The beginning of the 20th Century foresaw major developments in the field of Medical and Pharmaceutical Sciences. These advancements had allowed therapeutic molecules to establish a critical position in the lives of human beings, encouraging human dependence on these molecules for the treatment of everyday conditions and diseases. Weighing their significance in human lives, one can easily comprehend the significance of ensuring high quality standards during the production of these molecules.
In order to manufacture a drug molecule, one would technically only need a production team. Why then does the biopharmaceutical industry employee special departments for controlling and assuring the quality of the product. Could it be possible that through reducing such costs the drug manufacturing process could be made more economical. One could argue that providing a cheaper drug would be economically beneficial to both the manufacturing company as well as the consumers. So why are these practices not implemented in the industry to manufacture cheaper drugs for the consumer?
To better comprehend the question at hand, it is first essential to understand the difference between a ‘cheap’ drug and an ‘affordable’ drug. Though the two words might sound extremely similar to the common man, an industrial expert would advise otherwise. Drug manufacturers constantly focus on making a drug more affordable rather than making it cheap. The difference being that an affordable drug would be priced such that while there would be a reduction in its price, there would be no lapses in the quality of the product. A cheaper drug would however only focus on reducing the cost of the final product, regardless of its impact on product quality.
Drug molecules are consumed for their therapeutic properties. However, if the drug causes more harm than benefit, this would defeat the entire purpose of consuming the drug. In some cases, consuming cheap products can even lead to the death of the consumer. So while a cheap drug might appear to be economically beneficial to the consumer, in reality it possesses a negative value. So, from a consumer’s point of view a high quality drug would be more preferable than a cheaper product.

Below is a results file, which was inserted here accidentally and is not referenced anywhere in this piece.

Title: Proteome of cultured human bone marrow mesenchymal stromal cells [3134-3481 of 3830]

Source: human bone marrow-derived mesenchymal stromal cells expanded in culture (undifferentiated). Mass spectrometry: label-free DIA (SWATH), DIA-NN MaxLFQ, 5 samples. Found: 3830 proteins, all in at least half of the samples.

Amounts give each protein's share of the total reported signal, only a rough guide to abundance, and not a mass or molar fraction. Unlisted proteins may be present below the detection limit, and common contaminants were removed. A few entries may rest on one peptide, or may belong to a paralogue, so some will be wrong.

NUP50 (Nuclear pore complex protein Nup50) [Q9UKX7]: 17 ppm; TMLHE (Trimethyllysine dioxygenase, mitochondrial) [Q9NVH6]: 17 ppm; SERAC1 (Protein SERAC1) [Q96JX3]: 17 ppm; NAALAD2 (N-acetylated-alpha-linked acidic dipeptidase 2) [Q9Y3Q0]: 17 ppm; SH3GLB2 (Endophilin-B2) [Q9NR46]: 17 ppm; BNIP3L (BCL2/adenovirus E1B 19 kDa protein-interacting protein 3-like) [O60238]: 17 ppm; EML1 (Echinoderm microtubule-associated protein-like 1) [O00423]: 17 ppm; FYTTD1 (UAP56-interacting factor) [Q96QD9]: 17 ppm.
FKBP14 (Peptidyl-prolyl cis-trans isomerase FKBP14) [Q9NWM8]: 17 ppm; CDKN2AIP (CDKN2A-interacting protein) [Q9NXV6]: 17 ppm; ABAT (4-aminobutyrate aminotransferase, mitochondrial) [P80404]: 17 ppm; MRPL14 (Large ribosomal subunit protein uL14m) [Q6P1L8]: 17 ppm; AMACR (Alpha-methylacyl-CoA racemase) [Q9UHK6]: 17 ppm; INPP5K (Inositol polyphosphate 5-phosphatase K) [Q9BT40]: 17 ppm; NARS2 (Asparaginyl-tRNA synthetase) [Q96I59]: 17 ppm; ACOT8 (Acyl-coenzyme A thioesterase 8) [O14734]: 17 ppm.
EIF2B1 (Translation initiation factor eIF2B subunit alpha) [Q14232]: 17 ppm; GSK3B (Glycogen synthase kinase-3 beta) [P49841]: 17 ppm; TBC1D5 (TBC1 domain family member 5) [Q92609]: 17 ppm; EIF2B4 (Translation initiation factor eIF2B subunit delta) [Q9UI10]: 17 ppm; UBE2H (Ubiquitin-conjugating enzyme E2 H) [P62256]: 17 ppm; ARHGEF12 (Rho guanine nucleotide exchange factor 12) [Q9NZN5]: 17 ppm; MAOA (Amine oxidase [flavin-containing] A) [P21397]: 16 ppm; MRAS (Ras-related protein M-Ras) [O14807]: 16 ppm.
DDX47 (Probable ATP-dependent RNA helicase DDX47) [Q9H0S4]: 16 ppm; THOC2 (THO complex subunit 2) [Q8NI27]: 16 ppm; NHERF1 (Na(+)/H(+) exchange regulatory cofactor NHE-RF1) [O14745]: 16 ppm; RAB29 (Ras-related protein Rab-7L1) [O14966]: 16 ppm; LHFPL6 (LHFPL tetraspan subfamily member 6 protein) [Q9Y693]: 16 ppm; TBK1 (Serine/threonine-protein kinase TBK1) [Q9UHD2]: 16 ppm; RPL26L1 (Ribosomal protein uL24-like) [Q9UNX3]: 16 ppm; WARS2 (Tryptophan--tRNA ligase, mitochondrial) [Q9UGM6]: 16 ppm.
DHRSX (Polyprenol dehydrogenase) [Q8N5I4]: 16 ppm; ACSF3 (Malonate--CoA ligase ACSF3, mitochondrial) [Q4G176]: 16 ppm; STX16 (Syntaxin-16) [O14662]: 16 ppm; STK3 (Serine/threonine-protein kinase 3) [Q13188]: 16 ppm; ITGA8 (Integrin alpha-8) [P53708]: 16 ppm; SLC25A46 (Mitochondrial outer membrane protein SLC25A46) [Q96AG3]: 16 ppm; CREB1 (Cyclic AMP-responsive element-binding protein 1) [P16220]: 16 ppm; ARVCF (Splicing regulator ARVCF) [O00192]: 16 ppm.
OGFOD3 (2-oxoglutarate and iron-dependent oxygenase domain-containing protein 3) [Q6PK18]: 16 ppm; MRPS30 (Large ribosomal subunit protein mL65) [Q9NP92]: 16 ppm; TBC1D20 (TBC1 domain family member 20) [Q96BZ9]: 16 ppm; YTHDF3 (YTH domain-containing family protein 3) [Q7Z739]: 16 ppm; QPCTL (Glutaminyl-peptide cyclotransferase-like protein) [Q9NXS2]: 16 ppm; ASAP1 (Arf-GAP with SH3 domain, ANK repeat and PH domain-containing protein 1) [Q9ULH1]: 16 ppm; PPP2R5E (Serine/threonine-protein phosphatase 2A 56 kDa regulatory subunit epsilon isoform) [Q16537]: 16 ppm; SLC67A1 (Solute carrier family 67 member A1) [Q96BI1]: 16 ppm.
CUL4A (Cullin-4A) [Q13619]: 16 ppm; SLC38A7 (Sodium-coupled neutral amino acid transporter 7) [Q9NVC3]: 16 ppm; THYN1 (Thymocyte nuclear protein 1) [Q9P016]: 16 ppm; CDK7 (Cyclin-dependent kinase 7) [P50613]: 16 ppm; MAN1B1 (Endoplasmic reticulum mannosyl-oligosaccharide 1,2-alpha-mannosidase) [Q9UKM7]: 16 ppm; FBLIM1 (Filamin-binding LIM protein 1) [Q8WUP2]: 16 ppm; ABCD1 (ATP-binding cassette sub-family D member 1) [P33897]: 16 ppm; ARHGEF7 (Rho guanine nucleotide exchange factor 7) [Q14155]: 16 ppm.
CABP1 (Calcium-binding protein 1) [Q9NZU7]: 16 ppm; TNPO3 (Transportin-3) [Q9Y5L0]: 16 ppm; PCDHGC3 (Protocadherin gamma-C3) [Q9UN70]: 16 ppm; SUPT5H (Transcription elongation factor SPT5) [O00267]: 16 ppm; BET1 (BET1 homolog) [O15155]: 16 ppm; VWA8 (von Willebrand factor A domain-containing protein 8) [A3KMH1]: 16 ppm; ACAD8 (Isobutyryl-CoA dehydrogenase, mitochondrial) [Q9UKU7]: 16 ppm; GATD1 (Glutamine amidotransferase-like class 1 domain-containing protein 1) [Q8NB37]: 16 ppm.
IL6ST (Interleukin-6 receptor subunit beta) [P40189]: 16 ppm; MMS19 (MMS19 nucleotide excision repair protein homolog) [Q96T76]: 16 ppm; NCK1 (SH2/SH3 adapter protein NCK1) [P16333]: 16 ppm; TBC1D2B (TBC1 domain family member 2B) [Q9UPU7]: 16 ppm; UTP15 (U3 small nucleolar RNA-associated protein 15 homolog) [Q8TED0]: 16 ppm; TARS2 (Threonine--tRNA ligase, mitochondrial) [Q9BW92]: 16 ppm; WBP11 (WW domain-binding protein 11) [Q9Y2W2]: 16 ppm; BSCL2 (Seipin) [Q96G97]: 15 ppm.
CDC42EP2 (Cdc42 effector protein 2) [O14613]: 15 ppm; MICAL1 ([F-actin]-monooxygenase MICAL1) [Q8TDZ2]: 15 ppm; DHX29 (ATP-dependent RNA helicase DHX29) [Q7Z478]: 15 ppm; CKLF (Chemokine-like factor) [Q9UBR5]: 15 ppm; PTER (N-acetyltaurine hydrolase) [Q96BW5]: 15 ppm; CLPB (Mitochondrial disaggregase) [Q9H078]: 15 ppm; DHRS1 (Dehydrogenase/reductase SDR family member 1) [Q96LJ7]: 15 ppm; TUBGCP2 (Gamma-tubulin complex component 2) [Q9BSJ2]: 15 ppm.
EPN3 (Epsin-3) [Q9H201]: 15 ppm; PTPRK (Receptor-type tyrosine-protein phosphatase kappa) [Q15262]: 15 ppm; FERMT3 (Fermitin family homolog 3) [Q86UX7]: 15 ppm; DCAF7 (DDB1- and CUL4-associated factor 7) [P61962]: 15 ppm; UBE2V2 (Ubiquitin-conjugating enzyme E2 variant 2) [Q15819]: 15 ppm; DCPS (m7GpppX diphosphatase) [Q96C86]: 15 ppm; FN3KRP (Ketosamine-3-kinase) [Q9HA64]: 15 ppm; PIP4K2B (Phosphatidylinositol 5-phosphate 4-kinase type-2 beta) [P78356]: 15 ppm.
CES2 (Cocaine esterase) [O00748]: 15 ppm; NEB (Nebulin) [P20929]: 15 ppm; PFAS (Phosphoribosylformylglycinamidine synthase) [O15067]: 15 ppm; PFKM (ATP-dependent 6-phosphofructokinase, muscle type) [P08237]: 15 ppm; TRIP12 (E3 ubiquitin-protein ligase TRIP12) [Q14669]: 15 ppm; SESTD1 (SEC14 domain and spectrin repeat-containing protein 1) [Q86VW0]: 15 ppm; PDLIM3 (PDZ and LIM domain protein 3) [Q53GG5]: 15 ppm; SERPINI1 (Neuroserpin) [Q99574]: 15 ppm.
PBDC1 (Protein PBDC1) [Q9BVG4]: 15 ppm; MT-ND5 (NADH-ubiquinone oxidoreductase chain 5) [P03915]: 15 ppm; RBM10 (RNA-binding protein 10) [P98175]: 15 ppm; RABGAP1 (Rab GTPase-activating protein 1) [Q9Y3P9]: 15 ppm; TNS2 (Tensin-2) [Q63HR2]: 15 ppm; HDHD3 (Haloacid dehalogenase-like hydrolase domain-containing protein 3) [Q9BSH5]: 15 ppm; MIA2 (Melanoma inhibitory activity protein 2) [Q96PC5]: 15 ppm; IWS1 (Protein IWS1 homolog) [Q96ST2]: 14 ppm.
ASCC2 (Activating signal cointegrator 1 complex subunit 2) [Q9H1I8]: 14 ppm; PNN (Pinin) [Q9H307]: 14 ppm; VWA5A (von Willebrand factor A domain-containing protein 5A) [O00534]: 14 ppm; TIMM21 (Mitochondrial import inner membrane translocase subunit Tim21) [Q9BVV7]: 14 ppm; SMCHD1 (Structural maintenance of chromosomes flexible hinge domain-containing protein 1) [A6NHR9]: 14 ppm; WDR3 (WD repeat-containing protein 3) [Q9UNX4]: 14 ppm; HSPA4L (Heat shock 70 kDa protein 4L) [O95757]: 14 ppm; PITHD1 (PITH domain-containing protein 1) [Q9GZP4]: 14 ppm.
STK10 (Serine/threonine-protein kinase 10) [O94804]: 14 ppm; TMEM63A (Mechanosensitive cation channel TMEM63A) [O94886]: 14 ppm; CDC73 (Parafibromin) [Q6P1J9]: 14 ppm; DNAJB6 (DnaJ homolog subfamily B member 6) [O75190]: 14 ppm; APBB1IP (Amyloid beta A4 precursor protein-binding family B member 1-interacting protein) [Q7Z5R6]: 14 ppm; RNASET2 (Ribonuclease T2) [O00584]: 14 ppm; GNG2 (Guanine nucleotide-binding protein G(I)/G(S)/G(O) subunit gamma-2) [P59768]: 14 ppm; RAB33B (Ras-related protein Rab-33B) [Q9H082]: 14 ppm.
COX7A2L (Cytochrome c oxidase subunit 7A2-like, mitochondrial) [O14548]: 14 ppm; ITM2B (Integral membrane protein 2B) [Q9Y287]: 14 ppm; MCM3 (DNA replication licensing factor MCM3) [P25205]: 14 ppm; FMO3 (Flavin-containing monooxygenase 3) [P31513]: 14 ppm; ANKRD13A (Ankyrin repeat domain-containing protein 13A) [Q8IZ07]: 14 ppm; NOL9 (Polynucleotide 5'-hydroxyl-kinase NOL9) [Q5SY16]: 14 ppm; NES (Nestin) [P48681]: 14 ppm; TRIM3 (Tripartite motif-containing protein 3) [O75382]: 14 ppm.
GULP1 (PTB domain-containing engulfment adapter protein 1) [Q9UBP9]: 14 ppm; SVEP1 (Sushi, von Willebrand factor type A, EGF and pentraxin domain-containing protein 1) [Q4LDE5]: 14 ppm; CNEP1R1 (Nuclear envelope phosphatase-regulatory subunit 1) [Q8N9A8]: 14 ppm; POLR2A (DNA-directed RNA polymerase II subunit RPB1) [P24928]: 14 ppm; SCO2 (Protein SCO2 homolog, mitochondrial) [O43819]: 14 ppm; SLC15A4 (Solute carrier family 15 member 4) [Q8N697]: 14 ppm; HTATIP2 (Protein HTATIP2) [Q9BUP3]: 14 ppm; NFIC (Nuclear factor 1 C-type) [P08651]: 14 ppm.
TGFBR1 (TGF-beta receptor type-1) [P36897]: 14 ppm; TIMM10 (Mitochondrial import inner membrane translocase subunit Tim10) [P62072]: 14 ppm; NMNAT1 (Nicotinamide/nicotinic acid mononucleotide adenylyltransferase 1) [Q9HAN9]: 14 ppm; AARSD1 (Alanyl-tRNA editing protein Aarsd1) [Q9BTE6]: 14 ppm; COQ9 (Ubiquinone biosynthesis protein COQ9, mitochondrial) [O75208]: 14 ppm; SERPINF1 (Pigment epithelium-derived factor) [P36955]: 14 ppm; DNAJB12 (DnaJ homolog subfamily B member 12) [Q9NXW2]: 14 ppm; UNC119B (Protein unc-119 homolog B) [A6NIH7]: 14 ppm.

The primary objective of any Bio/Pharmaceutical Industry is to provide products that can improve the quality of human lives. Industries therefore employ specialized departments to control and assure the quality of their product. The departments are further responsible to ensure that every process in the industry strictly follow all regulatory guidelines and norms. While saving human lives is in itself an adequate reason to maintain drug quality, industries might also have other reasons to maintain product quality. From a business perspective, a low quality product would not be highly popular in the market, thus, affecting the overall sales of the drug. Additionally, regulatory bodies would not allow industries to market drug possessing sub-standard quality. Industries also face the risk of being charged with civil litigations for any major lapses in product quality.
It can inherently be observed that maintaining quality is an expensive process. However, considering the significance of drug molecules in the lives of humans, it becomes imperative that industries maintain high product quality. Regulatory bodies have established specialized pathways for the release of generic/biosimilar drugs once the innovator company’s patent period expires. These pathways can be approached by manufacturers to introduce affordable drugs into the market. Contrary to the concept of cheap drugs, affordable drugs would undeniably benefit both the consumer and the manufacturer.
Written by: Zeshan Hamid Kazi, Biocon KGI Certificate Program in Biosciences, Batch 16